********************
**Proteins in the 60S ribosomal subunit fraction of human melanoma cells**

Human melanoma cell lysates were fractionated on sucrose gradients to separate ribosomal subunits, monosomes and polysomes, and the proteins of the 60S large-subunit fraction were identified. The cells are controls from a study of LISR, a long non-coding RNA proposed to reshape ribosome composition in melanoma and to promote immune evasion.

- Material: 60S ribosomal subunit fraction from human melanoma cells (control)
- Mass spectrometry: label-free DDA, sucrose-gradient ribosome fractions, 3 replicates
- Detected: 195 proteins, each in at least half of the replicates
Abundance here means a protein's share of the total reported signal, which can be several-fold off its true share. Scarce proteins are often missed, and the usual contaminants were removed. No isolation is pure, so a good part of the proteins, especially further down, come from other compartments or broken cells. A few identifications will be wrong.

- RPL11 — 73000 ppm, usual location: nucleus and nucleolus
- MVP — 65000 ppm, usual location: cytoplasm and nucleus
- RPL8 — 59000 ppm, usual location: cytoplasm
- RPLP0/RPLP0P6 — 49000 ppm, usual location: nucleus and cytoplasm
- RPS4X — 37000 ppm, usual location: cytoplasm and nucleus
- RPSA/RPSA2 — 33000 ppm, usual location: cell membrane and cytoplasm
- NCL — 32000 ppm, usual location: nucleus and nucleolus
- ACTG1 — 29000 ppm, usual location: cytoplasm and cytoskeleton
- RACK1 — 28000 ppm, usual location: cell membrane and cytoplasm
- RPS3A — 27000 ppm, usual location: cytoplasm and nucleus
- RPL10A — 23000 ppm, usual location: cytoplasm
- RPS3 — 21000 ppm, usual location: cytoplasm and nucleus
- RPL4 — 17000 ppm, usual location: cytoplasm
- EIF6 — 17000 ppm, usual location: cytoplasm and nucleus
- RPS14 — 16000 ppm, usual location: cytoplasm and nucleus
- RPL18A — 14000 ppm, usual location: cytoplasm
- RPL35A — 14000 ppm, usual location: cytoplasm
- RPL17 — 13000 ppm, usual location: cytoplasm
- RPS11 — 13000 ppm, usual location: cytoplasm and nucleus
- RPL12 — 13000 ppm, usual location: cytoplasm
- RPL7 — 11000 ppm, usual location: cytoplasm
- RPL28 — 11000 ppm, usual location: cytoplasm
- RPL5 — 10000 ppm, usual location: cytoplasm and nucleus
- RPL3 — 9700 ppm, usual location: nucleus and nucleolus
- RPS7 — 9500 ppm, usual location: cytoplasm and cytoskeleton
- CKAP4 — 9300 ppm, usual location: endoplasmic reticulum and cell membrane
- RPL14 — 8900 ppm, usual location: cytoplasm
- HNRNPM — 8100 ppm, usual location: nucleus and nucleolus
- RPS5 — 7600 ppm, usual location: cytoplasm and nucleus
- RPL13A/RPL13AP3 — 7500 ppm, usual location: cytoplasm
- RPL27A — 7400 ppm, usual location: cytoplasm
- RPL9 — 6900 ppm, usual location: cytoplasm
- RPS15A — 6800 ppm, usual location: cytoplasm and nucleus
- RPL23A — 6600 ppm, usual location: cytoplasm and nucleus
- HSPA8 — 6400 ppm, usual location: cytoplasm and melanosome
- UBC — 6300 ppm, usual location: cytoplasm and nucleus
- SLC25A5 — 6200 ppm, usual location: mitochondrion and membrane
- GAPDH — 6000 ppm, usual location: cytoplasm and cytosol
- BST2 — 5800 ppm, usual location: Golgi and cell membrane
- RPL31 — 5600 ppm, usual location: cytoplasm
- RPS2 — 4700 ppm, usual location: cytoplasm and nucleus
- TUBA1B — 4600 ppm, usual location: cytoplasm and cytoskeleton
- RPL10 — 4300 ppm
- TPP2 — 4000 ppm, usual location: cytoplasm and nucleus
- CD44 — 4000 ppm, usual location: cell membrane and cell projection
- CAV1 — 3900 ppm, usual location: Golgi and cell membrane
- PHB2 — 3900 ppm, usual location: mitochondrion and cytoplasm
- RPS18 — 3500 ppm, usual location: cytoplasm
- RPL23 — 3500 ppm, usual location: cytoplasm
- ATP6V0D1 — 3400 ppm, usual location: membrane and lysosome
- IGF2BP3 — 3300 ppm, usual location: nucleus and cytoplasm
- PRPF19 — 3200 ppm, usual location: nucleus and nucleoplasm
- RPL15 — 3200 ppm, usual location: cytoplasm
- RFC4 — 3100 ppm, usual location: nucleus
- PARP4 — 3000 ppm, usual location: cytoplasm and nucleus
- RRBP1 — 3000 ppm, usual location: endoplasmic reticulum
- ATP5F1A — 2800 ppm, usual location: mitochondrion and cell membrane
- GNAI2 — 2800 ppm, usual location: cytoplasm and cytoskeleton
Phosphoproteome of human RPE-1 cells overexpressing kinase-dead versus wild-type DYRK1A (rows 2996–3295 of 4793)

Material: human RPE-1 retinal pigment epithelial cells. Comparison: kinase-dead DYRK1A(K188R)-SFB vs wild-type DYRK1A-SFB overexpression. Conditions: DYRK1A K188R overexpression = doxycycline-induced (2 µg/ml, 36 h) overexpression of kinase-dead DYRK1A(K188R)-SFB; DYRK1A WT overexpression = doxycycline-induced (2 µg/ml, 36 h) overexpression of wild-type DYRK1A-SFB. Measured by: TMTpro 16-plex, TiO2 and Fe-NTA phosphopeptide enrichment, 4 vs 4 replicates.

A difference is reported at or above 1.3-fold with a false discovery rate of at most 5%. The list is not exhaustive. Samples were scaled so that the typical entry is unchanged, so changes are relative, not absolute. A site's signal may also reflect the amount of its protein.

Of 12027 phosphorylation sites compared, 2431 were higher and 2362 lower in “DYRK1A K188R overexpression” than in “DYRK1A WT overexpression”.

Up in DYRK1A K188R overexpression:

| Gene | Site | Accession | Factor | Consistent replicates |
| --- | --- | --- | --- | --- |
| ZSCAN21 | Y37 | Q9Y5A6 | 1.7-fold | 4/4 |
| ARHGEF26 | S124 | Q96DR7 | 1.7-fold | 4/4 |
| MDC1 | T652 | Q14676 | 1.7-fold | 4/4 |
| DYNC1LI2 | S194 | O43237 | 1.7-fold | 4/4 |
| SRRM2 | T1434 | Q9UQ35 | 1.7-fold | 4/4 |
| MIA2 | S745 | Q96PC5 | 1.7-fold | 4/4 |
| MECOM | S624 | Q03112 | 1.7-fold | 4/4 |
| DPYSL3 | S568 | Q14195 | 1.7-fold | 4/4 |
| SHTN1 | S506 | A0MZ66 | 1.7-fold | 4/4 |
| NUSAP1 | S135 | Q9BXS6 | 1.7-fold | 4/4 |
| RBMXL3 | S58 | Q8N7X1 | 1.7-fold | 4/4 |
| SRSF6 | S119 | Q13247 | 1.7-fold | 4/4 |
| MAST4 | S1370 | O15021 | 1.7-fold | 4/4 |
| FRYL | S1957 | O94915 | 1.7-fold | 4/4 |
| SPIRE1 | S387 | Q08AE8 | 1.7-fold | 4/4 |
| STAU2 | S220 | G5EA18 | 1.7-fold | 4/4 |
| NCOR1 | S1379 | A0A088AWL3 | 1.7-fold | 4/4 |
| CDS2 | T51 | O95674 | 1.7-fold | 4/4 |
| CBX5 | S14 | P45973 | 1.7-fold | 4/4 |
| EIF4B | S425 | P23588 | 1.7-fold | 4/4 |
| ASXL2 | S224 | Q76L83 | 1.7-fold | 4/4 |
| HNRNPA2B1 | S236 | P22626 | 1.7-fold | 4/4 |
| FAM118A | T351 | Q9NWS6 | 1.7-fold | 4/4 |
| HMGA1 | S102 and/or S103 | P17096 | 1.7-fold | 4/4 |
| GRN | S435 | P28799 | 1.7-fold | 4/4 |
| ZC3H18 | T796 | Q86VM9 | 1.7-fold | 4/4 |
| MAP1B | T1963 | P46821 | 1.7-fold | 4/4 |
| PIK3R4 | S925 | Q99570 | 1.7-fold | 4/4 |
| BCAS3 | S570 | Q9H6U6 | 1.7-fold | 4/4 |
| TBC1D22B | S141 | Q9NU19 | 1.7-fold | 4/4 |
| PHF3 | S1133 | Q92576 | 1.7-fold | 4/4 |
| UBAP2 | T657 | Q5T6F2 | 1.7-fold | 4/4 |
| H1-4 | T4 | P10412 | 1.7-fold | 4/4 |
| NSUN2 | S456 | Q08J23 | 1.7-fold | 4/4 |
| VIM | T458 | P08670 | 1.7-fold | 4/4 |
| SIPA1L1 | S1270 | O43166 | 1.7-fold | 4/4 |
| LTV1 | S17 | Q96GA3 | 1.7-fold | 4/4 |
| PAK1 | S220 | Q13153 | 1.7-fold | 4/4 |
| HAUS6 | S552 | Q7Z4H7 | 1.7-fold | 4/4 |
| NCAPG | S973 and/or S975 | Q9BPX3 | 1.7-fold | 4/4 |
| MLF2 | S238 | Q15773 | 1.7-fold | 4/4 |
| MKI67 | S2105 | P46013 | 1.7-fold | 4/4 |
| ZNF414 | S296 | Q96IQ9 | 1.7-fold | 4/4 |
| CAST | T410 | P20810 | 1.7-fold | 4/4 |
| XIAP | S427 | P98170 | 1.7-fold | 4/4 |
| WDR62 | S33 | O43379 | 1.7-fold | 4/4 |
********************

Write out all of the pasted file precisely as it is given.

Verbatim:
**Proteins in the 60S ribosomal subunit fraction of human melanoma cells**

Human melanoma cell lysates were fractionated on sucrose gradients to separate ribosomal subunits, monosomes and polysomes, and the proteins of the 60S large-subunit fraction were identified. The cells are controls from a study of LISR, a long non-coding RNA proposed to reshape ribosome composition in melanoma and to promote immune evasion.

- Material: 60S ribosomal subunit fraction from human melanoma cells (control)
- Mass spectrometry: label-free DDA, sucrose-gradient ribosome fractions, 3 replicates
- Detected: 195 proteins, each in at least half of the replicates
Abundance here means a protein's share of the total reported signal, which can be several-fold off its true share. Scarce proteins are often missed, and the usual contaminants were removed. No isolation is pure, so a good part of the proteins, especially further down, come from other compartments or broken cells. A few identifications will be wrong.

- RPL11 — 73000 ppm, usual location: nucleus and nucleolus
- MVP — 65000 ppm, usual location: cytoplasm and nucleus
- RPL8 — 59000 ppm, usual location: cytoplasm
- RPLP0/RPLP0P6 — 49000 ppm, usual location: nucleus and cytoplasm
- RPS4X — 37000 ppm, usual location: cytoplasm and nucleus
- RPSA/RPSA2 — 33000 ppm, usual location: cell membrane and cytoplasm
- NCL — 32000 ppm, usual location: nucleus and nucleolus
- ACTG1 — 29000 ppm, usual location: cytoplasm and cytoskeleton
- RACK1 — 28000 ppm, usual location: cell membrane and cytoplasm
- RPS3A — 27000 ppm, usual location: cytoplasm and nucleus
- RPL10A — 23000 ppm, usual location: cytoplasm
- RPS3 — 21000 ppm, usual location: cytoplasm and nucleus
- RPL4 — 17000 ppm, usual location: cytoplasm
- EIF6 — 17000 ppm, usual location: cytoplasm and nucleus
- RPS14 — 16000 ppm, usual location: cytoplasm and nucleus
- RPL18A — 14000 ppm, usual location: cytoplasm
- RPL35A — 14000 ppm, usual location: cytoplasm
- RPL17 — 13000 ppm, usual location: cytoplasm
- RPS11 — 13000 ppm, usual location: cytoplasm and nucleus
- RPL12 — 13000 ppm, usual location: cytoplasm
- RPL7 — 11000 ppm, usual location: cytoplasm
- RPL28 — 11000 ppm, usual location: cytoplasm
- RPL5 — 10000 ppm, usual location: cytoplasm and nucleus
- RPL3 — 9700 ppm, usual location: nucleus and nucleolus
- RPS7 — 9500 ppm, usual location: cytoplasm and cytoskeleton
- CKAP4 — 9300 ppm, usual location: endoplasmic reticulum and cell membrane
- RPL14 — 8900 ppm, usual location: cytoplasm
- HNRNPM — 8100 ppm, usual location: nucleus and nucleolus
- RPS5 — 7600 ppm, usual location: cytoplasm and nucleus
- RPL13A/RPL13AP3 — 7500 ppm, usual location: cytoplasm
- RPL27A — 7400 ppm, usual location: cytoplasm
- RPL9 — 6900 ppm, usual location: cytoplasm
- RPS15A — 6800 ppm, usual location: cytoplasm and nucleus
- RPL23A — 6600 ppm, usual location: cytoplasm and nucleus
- HSPA8 — 6400 ppm, usual location: cytoplasm and melanosome
- UBC — 6300 ppm, usual location: cytoplasm and nucleus
- SLC25A5 — 6200 ppm, usual location: mitochondrion and membrane
- GAPDH — 6000 ppm, usual location: cytoplasm and cytosol
- BST2 — 5800 ppm, usual location: Golgi and cell membrane
- RPL31 — 5600 ppm, usual location: cytoplasm
- RPS2 — 4700 ppm, usual location: cytoplasm and nucleus
- TUBA1B — 4600 ppm, usual location: cytoplasm and cytoskeleton
- RPL10 — 4300 ppm
- TPP2 — 4000 ppm, usual location: cytoplasm and nucleus
- CD44 — 4000 ppm, usual location: cell membrane and cell projection
- CAV1 — 3900 ppm, usual location: Golgi and cell membrane
- PHB2 — 3900 ppm, usual location: mitochondrion and cytoplasm
- RPS18 — 3500 ppm, usual location: cytoplasm
- RPL23 — 3500 ppm, usual location: cytoplasm
- ATP6V0D1 — 3400 ppm, usual location: membrane and lysosome
- IGF2BP3 — 3300 ppm, usual location: nucleus and cytoplasm
- PRPF19 — 3200 ppm, usual location: nucleus and nucleoplasm
- RPL15 — 3200 ppm, usual location: cytoplasm
- RFC4 — 3100 ppm, usual location: nucleus
- PARP4 — 3000 ppm, usual location: cytoplasm and nucleus
- RRBP1 — 3000 ppm, usual location: endoplasmic reticulum
- ATP5F1A — 2800 ppm, usual location: mitochondrion and cell membrane
- GNAI2 — 2800 ppm, usual location: cytoplasm and cytoskeleton
Phosphoproteome of human RPE-1 cells overexpressing kinase-dead versus wild-type DYRK1A (rows 2996–3295 of 4793)

Material: human RPE-1 retinal pigment epithelial cells. Comparison: kinase-dead DYRK1A(K188R)-SFB vs wild-type DYRK1A-SFB overexpression. Conditions: DYRK1A K188R overexpression = doxycycline-induced (2 µg/ml, 36 h) overexpression of kinase-dead DYRK1A(K188R)-SFB; DYRK1A WT overexpression = doxycycline-induced (2 µg/ml, 36 h) overexpression of wild-type DYRK1A-SFB. Measured by: TMTpro 16-plex, TiO2 and Fe-NTA phosphopeptide enrichment, 4 vs 4 replicates.

A difference is reported at or above 1.3-fold with a false discovery rate of at most 5%. The list is not exhaustive. Samples were scaled so that the typical entry is unchanged, so changes are relative, not absolute. A site's signal may also reflect the amount of its protein.

Of 12027 phosphorylation sites compared, 2431 were higher and 2362 lower in “DYRK1A K188R overexpression” than in “DYRK1A WT overexpression”.

Up in DYRK1A K188R overexpression:

| Gene | Site | Accession | Factor | Consistent replicates |
| --- | --- | --- | --- | --- |
| ZSCAN21 | Y37 | Q9Y5A6 | 1.7-fold | 4/4 |
| ARHGEF26 | S124 | Q96DR7 | 1.7-fold | 4/4 |
| MDC1 | T652 | Q14676 | 1.7-fold | 4/4 |
| DYNC1LI2 | S194 | O43237 | 1.7-fold | 4/4 |
| SRRM2 | T1434 | Q9UQ35 | 1.7-fold | 4/4 |
| MIA2 | S745 | Q96PC5 | 1.7-fold | 4/4 |
| MECOM | S624 | Q03112 | 1.7-fold | 4/4 |
| DPYSL3 | S568 | Q14195 | 1.7-fold | 4/4 |
| SHTN1 | S506 | A0MZ66 | 1.7-fold | 4/4 |
| NUSAP1 | S135 | Q9BXS6 | 1.7-fold | 4/4 |
| RBMXL3 | S58 | Q8N7X1 | 1.7-fold | 4/4 |
| SRSF6 | S119 | Q13247 | 1.7-fold | 4/4 |
| MAST4 | S1370 | O15021 | 1.7-fold | 4/4 |
| FRYL | S1957 | O94915 | 1.7-fold | 4/4 |
| SPIRE1 | S387 | Q08AE8 | 1.7-fold | 4/4 |
| STAU2 | S220 | G5EA18 | 1.7-fold | 4/4 |
| NCOR1 | S1379 | A0A088AWL3 | 1.7-fold | 4/4 |
| CDS2 | T51 | O95674 | 1.7-fold | 4/4 |
| CBX5 | S14 | P45973 | 1.7-fold | 4/4 |
| EIF4B | S425 | P23588 | 1.7-fold | 4/4 |
| ASXL2 | S224 | Q76L83 | 1.7-fold | 4/4 |
| HNRNPA2B1 | S236 | P22626 | 1.7-fold | 4/4 |
| FAM118A | T351 | Q9NWS6 | 1.7-fold | 4/4 |
| HMGA1 | S102 and/or S103 | P17096 | 1.7-fold | 4/4 |
| GRN | S435 | P28799 | 1.7-fold | 4/4 |
| ZC3H18 | T796 | Q86VM9 | 1.7-fold | 4/4 |
| MAP1B | T1963 | P46821 | 1.7-fold | 4/4 |
| PIK3R4 | S925 | Q99570 | 1.7-fold | 4/4 |
| BCAS3 | S570 | Q9H6U6 | 1.7-fold | 4/4 |
| TBC1D22B | S141 | Q9NU19 | 1.7-fold | 4/4 |
| PHF3 | S1133 | Q92576 | 1.7-fold | 4/4 |
| UBAP2 | T657 | Q5T6F2 | 1.7-fold | 4/4 |
| H1-4 | T4 | P10412 | 1.7-fold | 4/4 |
| NSUN2 | S456 | Q08J23 | 1.7-fold | 4/4 |
| VIM | T458 | P08670 | 1.7-fold | 4/4 |
| SIPA1L1 | S1270 | O43166 | 1.7-fold | 4/4 |
| LTV1 | S17 | Q96GA3 | 1.7-fold | 4/4 |
| PAK1 | S220 | Q13153 | 1.7-fold | 4/4 |
| HAUS6 | S552 | Q7Z4H7 | 1.7-fold | 4/4 |
| NCAPG | S973 and/or S975 | Q9BPX3 | 1.7-fold | 4/4 |
| MLF2 | S238 | Q15773 | 1.7-fold | 4/4 |
| MKI67 | S2105 | P46013 | 1.7-fold | 4/4 |
| ZNF414 | S296 | Q96IQ9 | 1.7-fold | 4/4 |
| CAST | T410 | P20810 | 1.7-fold | 4/4 |
| XIAP | S427 | P98170 | 1.7-fold | 4/4 |
| WDR62 | S33 | O43379 | 1.7-fold | 4/4 |